Stories from Ancient China: Donating a Monastery

Rohula was one of the disciples of Shakyamuni. Out of many cultivators, he had attained quite a high realm and so was praised by fellow monks. Those who practised Buddhism at home paid special respect to him. Therefore, Rohula received the most donations.

Usually having too good a life due to a lot of donations might cause difficulties for one's cultivation. However, it didn't cause any problems for Rohula because he shared the donations with the other monks.

Once when Shakyamuni gave a lecture in a clan in Kapila, an elderly man converted to Buddhism. He especially respected Rohula. Maybe he still had the notions of hierarchy in his mind and so he swore to protect Rohula and do anything for Rohula.

The elderly man built a monastery for Rohula, which Rohula then lived in. Rohula provided the monastery to other monks from different areas as a shelter to rest because there were many wandering monks at the time. However, the elderly man thought that he was the donor of the monastery. He often liked to interfere with or participate in affairs in the monastery and so Rohula asked Shakyamuni how to handle it.

Shakyamuni said, "Rohula, in my Law, followers who cultivate at home should not interfere with issues of monks. A follower who cultivates at home should not interfere with the affairs in the monastery simply because he had donated the monastery. Go and ask that elderly man: what is your purpose of donating the monastery? If it's a donation, things that he had donated no longer belong to him. A monastery is not a store. A monastery is run by monks. It is fine that followers who cultivate at home help the monastery, but they shouldn't manage the monastery."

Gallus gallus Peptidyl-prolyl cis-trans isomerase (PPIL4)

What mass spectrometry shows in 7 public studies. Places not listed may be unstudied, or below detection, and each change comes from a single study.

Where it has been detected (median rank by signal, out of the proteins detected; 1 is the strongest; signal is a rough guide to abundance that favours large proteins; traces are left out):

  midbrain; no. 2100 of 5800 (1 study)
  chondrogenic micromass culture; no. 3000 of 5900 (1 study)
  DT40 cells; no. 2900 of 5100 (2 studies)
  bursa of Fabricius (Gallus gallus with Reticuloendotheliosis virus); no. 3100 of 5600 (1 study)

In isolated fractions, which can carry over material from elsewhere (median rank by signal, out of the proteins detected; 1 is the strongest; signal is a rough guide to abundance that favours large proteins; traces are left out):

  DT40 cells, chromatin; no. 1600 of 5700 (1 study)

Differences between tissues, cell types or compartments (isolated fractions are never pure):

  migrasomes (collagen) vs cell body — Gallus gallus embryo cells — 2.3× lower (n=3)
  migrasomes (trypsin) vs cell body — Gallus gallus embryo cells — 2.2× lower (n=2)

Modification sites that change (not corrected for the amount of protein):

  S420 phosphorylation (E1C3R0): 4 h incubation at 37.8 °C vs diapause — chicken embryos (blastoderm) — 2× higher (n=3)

Rohula told the elderly man Shakyamuni's words. However, due to his realm and attachment of pursuit, the elderly man could not let go of his attachment of control. He started to dislike Rohula. He had respected Rohula so much in the past, but he started picking on Rohula. He eventually turned around and donated the monastery to another monk when Rohula was not around.

When Rohula came back, he found out that the monastery had become another monk's. He then left the monastery. When he went back to Shakyamuni, Shakyamuni knew what had happened. He gathered all the monks and said to them, "One shouldn't accept items that have already been donated to another monk."

How many people today make donations to Buddha out of their wholehearted desire to make contributions without a hidden pursuit of hoping to get things back in return?

You are welcome to print and circulate all articles published on Clearharmony and their content, but please quote the source.